Compact and fully multi-coated, the Opticron Natura BGA Roof Prism binoculars are aimed at the enthusiast wanting a lightweight, yet robust and reliable pair of binoculars for general observation. The Natura BGA 8x42 Roof Prism binoculars offer a long eye relief, are nitrogen filled, waterproof up to 3m and are wrapped in a durable, textured rubber armouring for a comfortable grip. Featuring a ... More
Opticron Natura BGA 8x42 Roof Prism Binoculars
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Compact and fully multi-coated, the Opticron Natura BGA Roof Prism binoculars are aimed at the enthusiast wanting a lightweight, yet robust and reliable pair of binoculars for general observation. The Natura BGA 8x42 Roof Prism binoculars offer a long eye relief, are nitrogen filled, waterproof up to 3m and are wrapped in a durable, textured rubber armouring for a comfortable grip. Featuring a tried and tested optical system packaged in a brand new double hinge body, the Opticron Natura BGA delivers an unbeatable combination of user comfort, performance and value.
The Key Features
8x magnification - suitable for general observation
42mm diameter objective lenses
Compact fully multi-coated optical system with high quality 'PC' phase corrected prism units and Oasis prism coating
High resolution optics with excellent colour correction
Perfect 50:50 balance in the hand
Long eyerelief eyepieces giving full field of view for glasses wearers
Nitrogen waterproof to a depth of 3 metres
Durable textured natural rubber armouring delivering comfort and grip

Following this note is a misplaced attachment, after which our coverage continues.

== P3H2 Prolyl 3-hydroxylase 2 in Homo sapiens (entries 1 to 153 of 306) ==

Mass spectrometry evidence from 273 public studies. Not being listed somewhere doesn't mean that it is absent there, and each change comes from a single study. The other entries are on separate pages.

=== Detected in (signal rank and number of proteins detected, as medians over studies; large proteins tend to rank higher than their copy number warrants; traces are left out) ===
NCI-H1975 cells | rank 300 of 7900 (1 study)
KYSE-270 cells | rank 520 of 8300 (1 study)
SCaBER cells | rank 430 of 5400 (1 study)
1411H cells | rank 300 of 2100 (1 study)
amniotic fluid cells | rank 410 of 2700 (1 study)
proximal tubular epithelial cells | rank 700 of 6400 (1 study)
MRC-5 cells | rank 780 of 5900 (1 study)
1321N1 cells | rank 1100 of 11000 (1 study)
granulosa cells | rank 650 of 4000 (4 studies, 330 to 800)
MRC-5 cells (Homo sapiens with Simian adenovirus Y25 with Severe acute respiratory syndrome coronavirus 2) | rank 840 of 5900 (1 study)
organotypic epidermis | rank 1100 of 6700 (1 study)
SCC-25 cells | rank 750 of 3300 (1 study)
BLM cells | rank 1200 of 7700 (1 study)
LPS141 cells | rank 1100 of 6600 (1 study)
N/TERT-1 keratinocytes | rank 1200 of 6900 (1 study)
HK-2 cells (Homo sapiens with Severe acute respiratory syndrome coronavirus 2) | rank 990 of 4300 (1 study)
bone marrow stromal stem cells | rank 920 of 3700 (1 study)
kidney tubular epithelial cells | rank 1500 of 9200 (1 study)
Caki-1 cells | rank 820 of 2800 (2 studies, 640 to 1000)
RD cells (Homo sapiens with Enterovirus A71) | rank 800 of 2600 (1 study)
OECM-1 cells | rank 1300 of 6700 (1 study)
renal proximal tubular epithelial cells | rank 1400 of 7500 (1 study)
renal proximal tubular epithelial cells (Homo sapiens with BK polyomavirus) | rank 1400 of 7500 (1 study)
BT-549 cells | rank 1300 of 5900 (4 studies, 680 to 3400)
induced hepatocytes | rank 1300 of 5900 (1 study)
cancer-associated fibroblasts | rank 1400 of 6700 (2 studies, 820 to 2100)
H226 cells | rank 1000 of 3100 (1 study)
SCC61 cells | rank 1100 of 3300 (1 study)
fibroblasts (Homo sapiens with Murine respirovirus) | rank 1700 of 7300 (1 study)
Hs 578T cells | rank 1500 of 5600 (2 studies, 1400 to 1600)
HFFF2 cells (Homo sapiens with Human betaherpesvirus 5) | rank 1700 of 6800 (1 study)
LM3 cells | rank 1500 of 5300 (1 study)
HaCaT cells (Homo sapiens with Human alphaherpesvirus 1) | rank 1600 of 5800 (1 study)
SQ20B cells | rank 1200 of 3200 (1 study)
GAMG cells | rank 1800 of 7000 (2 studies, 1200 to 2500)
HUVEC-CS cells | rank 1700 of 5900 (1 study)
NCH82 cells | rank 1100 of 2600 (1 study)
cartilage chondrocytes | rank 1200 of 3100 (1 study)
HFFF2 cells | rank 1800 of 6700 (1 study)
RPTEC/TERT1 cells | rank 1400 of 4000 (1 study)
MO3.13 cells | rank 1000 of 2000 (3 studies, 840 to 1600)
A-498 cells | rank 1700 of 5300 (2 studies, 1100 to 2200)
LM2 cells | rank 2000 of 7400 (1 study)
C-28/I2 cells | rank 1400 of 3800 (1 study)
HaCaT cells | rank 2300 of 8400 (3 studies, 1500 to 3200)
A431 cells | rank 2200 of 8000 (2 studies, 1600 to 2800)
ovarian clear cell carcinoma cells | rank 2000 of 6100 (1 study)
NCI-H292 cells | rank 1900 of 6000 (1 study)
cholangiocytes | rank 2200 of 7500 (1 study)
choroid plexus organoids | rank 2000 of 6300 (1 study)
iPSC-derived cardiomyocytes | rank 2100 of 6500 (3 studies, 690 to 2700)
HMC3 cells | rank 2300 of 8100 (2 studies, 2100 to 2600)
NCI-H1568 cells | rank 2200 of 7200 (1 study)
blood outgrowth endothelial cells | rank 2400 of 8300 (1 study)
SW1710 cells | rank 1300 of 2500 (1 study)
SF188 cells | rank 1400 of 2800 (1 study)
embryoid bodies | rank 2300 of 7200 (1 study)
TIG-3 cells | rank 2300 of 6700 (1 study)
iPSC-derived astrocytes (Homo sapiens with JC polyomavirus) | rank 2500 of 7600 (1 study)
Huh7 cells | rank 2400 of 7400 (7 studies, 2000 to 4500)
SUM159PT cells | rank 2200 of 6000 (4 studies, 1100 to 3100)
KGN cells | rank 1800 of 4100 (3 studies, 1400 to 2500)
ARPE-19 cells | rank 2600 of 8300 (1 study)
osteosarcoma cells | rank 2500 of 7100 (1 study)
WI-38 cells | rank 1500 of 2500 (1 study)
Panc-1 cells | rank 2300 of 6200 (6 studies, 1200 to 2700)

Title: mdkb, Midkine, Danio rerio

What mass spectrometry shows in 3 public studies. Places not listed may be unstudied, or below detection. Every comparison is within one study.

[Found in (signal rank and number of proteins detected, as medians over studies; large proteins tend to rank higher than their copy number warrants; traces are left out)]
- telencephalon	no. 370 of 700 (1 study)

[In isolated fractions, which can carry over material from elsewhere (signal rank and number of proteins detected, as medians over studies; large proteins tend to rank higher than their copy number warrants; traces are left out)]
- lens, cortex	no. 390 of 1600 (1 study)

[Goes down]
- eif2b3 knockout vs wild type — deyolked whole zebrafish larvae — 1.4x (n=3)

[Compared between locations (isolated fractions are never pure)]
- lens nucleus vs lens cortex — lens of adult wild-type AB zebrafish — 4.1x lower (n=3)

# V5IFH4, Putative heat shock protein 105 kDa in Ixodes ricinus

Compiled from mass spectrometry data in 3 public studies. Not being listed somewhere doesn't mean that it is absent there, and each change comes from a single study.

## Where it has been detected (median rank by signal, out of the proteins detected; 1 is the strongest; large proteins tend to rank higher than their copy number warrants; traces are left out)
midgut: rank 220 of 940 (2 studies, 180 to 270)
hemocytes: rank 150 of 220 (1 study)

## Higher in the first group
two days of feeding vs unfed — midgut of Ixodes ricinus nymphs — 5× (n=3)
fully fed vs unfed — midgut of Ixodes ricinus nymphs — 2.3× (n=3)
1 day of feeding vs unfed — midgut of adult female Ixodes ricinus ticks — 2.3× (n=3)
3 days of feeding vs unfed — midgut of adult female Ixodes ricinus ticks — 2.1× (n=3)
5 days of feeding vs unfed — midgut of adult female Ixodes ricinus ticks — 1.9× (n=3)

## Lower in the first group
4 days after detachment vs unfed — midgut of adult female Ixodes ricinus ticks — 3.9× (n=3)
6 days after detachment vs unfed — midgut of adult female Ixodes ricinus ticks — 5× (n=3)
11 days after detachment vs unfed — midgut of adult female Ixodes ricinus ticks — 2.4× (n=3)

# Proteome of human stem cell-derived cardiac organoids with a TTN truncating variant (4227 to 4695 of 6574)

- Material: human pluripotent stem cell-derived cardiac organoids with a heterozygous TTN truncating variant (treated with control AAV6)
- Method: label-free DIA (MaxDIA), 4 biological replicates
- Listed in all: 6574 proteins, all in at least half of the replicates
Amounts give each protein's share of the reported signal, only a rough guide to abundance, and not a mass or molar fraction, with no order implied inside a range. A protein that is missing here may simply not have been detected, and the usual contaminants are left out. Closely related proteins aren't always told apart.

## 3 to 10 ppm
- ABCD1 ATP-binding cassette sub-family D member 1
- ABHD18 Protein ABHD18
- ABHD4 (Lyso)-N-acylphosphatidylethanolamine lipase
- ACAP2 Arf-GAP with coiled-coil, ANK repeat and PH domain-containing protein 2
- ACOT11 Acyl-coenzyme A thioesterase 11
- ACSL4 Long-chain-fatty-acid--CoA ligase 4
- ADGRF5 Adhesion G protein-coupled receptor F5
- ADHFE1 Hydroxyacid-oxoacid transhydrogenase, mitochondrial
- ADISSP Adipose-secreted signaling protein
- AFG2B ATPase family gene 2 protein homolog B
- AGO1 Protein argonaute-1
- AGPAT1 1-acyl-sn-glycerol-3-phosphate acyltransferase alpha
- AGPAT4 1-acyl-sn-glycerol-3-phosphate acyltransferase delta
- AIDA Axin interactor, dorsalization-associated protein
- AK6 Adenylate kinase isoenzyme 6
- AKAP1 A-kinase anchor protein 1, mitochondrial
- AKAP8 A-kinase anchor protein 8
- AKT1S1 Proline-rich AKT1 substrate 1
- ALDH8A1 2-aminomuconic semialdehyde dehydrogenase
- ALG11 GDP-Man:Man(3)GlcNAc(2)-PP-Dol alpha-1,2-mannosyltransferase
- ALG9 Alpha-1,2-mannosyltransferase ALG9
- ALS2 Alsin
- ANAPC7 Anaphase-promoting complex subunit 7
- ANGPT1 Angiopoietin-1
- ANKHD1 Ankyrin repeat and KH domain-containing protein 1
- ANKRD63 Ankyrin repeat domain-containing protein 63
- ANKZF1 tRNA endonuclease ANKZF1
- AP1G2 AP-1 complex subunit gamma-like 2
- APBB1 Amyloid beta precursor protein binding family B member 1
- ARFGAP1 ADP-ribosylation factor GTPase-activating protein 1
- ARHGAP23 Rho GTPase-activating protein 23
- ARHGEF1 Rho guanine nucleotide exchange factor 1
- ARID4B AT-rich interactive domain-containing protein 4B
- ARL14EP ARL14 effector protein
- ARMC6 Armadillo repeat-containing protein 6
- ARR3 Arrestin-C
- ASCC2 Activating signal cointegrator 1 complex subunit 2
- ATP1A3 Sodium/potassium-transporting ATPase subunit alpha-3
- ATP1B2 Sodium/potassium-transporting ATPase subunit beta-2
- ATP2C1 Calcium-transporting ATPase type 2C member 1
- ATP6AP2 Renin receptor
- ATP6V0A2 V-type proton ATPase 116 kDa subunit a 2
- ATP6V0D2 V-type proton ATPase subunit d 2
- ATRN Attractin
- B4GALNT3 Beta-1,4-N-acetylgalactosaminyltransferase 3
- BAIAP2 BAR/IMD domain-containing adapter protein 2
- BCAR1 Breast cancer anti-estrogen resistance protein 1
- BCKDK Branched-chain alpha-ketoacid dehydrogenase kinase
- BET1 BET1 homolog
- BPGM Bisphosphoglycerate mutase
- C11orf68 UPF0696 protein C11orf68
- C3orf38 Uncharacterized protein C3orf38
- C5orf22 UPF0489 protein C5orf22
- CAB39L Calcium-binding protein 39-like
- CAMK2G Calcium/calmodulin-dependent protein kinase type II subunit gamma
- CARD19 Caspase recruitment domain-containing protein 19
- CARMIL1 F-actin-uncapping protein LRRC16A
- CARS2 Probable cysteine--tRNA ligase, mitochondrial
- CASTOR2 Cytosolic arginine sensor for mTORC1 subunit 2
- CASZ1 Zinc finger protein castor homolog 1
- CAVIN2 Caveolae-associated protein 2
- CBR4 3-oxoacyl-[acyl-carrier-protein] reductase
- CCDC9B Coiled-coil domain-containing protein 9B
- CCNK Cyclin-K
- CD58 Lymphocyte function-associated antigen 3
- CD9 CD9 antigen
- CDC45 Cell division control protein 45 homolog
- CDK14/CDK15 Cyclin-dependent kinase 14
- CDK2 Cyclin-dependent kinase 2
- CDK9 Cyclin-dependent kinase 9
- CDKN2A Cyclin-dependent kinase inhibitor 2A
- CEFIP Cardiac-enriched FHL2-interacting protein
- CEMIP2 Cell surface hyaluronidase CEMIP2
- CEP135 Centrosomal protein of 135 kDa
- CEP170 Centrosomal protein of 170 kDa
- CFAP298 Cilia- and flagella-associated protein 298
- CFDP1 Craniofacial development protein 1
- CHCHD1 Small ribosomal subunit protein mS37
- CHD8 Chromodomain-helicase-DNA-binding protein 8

Wide wheel glide-action focusing with locking central dioptre adjuster
Infinity focus to 3m in under half a turn
Multi-stage rotating eyecups in hard-wearing alloy (4-stage 8x42, 3-stage 10x42)
Threaded socket for connection to a binocular tripod mount
The Opticron Binocular Guide
B when seen on roof prism binoculars including Opticron BGA = full field of view for spectacle wearers
GA = rubber armouring
W or WA = wide angle vision
E.g. 8x42. The number ‘8’ denotes the magnification and means an object appears to be 1/8th of its actual distance away. Using this rule an object 40m distant appears to be only 5m away. ‘42’ is the diameter of the objective lens (the large end) in mm through which light enters the binocular.
Within any given range of binoculars the higher the magnification relative to the objective lens diameter, the lower the apparent image quality. Images appear less sharp and have a lower ‘relative’ brightness and poorer colour contrast. Higher magnification binoculars also;
a. have a shallower depth of focus (distance in focus at any one focus setting), requiring more use of the focus wheel.
b. amplify natural hand-shake affecting the stability of the image being viewed.
For general observation choose a 7x or 8x magnification. If you want binoculars of 10x or over try them first.
What objective lens size?
The amount of light entering a binocular is directly related to the surface area of the objective lens (OG). A 50mm OG will admit 2.5x the light of a 30mm OG. The amount of light reaching the eye is known as the exit pupil diameter (EPD) and its size can be found by dividing the OG diameter by the magnification. For example the EPD of an 8x32 = 4mm while the EPD of an 8x56 = 7mm. As a general rule the iris dilates between 2 and 3 mm (bright sunlight) and 6 and 7 mm (twilight) and so a choice should be made on the type of use the binocular is being put to. For general use choose a 7x42 or 8x42 binocular with an EPD of +5mm.
The field of view of a binocular is dependent on the optical design and not simply a product of the magnification and objective lens diameter. It is expressed as either the width of panoramic view in metres from a distance of 1000 metres or in degrees where 1° is approximately 17.45m.
Many binoculars provide the full field of view when wearing glasses by either folding down the rubber eyecups or by turning/pushing retractable eyecup assemblies to the ‘down’ position. As a general rule the longer the eyerelief - the distance between the surface of the eyepiece and the point where the pupil is positioned for full field of view - the better the instrument for spectacle wearers. If you think you want to wear glasses while using your binocular, choose one with an eyerelief of 15mm or over.